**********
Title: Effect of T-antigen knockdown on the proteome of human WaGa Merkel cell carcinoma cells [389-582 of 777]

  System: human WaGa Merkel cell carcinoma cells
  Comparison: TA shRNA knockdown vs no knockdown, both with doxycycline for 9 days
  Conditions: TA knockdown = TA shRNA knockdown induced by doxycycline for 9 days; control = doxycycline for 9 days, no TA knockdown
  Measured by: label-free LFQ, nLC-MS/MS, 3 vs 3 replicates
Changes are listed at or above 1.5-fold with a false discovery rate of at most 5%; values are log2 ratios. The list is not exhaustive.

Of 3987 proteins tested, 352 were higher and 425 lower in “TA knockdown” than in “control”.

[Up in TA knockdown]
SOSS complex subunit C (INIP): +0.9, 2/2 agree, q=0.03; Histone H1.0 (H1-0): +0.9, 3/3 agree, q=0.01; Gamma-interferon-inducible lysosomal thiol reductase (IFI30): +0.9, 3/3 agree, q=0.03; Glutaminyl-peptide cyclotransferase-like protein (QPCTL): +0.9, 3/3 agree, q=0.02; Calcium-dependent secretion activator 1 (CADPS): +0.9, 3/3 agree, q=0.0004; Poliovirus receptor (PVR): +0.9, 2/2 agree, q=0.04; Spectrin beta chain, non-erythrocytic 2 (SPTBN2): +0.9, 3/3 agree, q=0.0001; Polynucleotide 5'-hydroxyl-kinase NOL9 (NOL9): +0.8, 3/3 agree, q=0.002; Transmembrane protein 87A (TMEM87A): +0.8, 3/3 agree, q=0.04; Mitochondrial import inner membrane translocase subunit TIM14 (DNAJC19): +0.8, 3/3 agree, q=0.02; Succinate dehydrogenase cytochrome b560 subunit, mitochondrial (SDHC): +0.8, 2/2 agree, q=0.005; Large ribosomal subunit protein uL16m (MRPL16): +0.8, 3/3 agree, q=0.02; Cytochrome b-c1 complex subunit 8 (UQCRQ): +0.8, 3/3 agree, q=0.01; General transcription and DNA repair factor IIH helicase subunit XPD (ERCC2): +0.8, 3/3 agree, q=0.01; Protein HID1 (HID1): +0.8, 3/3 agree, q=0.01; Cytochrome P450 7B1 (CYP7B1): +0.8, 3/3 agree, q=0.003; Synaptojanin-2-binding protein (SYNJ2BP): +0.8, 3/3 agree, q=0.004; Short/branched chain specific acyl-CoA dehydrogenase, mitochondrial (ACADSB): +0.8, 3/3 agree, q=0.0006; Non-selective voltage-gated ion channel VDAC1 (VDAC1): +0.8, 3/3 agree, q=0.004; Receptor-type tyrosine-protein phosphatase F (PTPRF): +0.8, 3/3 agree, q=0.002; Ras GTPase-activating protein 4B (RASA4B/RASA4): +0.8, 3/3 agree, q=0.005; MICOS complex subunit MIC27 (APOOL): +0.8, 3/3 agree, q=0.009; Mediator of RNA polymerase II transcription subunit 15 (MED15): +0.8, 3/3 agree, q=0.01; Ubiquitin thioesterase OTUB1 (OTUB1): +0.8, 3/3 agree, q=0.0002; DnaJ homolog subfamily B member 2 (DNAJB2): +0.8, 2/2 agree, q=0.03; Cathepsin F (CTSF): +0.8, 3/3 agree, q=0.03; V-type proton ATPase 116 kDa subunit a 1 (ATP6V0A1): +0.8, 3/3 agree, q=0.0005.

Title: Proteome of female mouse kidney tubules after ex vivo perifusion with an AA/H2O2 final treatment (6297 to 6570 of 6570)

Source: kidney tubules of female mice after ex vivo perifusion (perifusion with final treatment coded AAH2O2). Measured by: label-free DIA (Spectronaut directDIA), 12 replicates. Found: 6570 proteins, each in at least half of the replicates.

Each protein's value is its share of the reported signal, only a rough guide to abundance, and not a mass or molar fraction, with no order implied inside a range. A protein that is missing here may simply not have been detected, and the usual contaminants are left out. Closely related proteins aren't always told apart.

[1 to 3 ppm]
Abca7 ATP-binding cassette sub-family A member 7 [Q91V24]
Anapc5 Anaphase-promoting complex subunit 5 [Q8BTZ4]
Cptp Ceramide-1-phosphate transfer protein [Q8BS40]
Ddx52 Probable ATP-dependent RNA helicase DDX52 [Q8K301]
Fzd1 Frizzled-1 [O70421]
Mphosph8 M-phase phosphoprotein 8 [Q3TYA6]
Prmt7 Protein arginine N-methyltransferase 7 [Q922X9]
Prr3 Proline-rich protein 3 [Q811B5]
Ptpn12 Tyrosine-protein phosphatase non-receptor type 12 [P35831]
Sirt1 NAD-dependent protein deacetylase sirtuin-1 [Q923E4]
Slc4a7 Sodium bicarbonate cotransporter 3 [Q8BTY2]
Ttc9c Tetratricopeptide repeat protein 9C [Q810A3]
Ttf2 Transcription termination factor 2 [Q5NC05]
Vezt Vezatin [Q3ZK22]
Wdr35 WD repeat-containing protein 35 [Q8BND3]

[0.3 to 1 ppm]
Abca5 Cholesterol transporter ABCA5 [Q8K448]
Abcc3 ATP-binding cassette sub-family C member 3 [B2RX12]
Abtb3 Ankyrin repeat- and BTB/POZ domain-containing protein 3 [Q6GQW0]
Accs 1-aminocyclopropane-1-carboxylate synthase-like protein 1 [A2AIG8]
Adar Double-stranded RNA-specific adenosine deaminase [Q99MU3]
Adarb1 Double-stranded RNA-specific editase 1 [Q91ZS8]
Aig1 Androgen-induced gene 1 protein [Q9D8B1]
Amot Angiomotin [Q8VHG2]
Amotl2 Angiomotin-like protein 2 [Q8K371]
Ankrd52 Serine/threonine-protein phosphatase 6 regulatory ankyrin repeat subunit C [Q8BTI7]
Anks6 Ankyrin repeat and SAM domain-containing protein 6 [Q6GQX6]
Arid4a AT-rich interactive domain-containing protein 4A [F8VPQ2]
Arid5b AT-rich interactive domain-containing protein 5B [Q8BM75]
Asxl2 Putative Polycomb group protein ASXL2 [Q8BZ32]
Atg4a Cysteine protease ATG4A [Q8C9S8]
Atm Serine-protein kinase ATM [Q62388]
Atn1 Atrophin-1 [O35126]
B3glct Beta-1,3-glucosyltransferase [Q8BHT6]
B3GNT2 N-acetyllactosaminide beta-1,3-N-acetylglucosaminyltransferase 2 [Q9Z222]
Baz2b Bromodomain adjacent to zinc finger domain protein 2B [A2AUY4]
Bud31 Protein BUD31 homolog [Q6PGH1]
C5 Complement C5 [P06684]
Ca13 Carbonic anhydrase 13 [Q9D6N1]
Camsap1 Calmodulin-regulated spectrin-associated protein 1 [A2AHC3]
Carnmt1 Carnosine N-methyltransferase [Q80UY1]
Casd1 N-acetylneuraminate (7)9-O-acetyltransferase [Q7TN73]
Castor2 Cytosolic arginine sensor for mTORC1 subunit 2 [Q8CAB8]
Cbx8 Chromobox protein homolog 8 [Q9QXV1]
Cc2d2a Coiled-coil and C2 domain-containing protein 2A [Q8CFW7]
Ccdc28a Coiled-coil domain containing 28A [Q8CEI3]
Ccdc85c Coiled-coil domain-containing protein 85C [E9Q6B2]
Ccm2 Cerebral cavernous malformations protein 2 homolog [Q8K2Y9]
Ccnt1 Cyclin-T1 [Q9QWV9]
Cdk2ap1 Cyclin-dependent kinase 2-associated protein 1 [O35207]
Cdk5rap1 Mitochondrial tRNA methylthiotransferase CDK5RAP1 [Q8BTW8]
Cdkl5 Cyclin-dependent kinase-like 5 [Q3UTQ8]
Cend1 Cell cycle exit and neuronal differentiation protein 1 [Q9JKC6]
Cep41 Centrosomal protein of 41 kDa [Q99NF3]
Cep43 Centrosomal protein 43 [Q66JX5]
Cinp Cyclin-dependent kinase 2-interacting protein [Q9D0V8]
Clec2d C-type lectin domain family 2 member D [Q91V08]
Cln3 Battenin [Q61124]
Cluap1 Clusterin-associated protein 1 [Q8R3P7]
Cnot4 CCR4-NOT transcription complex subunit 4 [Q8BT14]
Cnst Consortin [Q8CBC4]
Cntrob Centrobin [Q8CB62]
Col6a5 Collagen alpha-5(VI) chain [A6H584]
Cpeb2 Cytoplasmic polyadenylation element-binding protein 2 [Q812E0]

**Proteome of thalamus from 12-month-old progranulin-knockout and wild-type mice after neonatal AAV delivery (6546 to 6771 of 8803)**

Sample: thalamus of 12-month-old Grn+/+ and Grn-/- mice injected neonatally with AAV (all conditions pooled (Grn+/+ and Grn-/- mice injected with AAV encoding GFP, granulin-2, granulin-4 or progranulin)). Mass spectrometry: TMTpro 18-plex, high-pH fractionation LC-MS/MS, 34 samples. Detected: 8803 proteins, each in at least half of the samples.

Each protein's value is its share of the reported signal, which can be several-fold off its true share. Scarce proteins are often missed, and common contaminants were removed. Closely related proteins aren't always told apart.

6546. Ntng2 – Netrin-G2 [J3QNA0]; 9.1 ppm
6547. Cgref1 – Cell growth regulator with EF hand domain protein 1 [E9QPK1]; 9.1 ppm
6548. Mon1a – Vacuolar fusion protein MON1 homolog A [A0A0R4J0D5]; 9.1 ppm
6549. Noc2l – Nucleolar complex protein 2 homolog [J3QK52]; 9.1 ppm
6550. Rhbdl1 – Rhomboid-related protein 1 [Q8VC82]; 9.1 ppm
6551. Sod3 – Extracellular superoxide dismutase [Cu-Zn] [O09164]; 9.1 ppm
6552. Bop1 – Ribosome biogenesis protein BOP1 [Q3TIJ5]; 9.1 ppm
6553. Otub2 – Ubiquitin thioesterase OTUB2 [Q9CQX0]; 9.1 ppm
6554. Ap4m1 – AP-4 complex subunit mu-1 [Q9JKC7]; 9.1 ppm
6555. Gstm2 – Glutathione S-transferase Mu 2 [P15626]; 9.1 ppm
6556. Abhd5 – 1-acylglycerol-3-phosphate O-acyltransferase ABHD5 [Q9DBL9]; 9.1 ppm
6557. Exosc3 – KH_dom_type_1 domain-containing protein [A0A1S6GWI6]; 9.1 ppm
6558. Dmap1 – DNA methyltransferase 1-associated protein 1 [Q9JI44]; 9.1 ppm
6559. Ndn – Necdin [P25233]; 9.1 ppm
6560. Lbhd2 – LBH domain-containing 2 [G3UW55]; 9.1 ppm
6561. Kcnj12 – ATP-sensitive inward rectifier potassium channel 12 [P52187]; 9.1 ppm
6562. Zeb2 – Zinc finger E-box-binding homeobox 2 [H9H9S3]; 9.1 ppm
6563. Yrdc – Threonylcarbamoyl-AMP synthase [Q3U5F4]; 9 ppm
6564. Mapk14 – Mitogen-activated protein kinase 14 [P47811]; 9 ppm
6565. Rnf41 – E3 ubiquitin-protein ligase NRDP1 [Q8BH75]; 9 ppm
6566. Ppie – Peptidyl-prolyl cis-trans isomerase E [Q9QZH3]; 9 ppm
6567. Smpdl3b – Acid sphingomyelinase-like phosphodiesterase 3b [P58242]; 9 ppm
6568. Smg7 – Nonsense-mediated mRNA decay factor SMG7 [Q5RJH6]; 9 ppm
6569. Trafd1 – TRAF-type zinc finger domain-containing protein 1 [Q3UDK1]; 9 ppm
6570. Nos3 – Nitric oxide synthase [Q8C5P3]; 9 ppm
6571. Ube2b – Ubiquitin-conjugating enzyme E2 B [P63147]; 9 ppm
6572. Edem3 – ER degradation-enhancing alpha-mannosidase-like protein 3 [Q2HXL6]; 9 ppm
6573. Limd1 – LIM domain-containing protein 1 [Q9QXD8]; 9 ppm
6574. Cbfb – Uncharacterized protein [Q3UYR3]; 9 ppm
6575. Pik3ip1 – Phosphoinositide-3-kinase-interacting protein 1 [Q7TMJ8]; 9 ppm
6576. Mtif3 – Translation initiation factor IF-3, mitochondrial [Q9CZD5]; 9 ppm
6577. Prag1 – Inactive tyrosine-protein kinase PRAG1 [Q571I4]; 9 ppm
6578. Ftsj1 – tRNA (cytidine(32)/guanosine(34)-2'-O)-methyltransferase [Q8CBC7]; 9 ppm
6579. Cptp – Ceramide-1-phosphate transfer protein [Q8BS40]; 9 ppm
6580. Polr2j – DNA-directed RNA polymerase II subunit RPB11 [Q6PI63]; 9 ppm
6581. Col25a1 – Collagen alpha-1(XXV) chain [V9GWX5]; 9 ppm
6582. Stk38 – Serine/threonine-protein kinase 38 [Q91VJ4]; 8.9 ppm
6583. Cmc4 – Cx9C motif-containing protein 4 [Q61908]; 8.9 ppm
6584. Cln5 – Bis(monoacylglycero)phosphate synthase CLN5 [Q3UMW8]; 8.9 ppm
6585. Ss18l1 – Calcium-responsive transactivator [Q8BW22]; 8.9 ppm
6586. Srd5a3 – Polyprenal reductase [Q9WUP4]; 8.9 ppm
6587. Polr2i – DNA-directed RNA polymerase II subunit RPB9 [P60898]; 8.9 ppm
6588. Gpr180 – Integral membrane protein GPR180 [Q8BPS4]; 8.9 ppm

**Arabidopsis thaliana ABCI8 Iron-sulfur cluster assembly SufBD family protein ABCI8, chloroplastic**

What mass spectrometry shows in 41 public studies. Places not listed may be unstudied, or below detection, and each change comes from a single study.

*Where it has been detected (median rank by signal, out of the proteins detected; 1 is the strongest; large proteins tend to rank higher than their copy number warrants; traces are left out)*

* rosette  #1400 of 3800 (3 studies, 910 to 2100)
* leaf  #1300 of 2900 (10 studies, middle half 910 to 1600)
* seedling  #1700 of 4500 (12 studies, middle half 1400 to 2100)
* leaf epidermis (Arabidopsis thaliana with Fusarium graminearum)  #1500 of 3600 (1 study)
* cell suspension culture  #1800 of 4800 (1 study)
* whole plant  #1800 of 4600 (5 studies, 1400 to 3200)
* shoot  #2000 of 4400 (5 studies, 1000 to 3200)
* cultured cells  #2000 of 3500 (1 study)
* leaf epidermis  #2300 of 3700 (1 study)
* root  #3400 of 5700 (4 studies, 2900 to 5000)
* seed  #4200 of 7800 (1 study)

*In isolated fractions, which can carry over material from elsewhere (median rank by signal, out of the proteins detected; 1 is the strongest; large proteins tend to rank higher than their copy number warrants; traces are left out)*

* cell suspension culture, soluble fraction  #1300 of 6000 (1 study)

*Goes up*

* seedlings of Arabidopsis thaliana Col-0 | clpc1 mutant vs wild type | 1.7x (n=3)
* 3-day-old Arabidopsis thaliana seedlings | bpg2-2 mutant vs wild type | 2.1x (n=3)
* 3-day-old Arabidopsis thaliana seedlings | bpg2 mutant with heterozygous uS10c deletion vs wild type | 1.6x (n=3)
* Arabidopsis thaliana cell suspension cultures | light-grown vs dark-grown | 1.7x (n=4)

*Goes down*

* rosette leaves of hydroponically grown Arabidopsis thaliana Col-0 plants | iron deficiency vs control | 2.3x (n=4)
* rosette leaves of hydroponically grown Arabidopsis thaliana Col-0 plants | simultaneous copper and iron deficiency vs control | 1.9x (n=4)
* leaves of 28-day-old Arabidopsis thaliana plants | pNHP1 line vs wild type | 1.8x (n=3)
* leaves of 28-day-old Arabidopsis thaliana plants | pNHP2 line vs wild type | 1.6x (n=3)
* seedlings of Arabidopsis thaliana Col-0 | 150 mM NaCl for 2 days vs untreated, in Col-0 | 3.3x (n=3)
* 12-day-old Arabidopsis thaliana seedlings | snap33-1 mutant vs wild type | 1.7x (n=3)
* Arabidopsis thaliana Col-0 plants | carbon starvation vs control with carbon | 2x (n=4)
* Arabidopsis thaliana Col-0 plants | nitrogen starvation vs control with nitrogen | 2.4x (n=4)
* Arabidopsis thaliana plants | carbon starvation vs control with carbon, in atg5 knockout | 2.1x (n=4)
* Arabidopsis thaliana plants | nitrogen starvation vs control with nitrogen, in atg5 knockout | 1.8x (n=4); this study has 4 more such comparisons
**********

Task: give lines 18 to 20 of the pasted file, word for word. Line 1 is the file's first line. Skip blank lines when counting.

Fzd1 Frizzled-1 [O70421]
Mphosph8 M-phase phosphoprotein 8 [Q3TYA6]
Prmt7 Protein arginine N-methyltransferase 7 [Q922X9]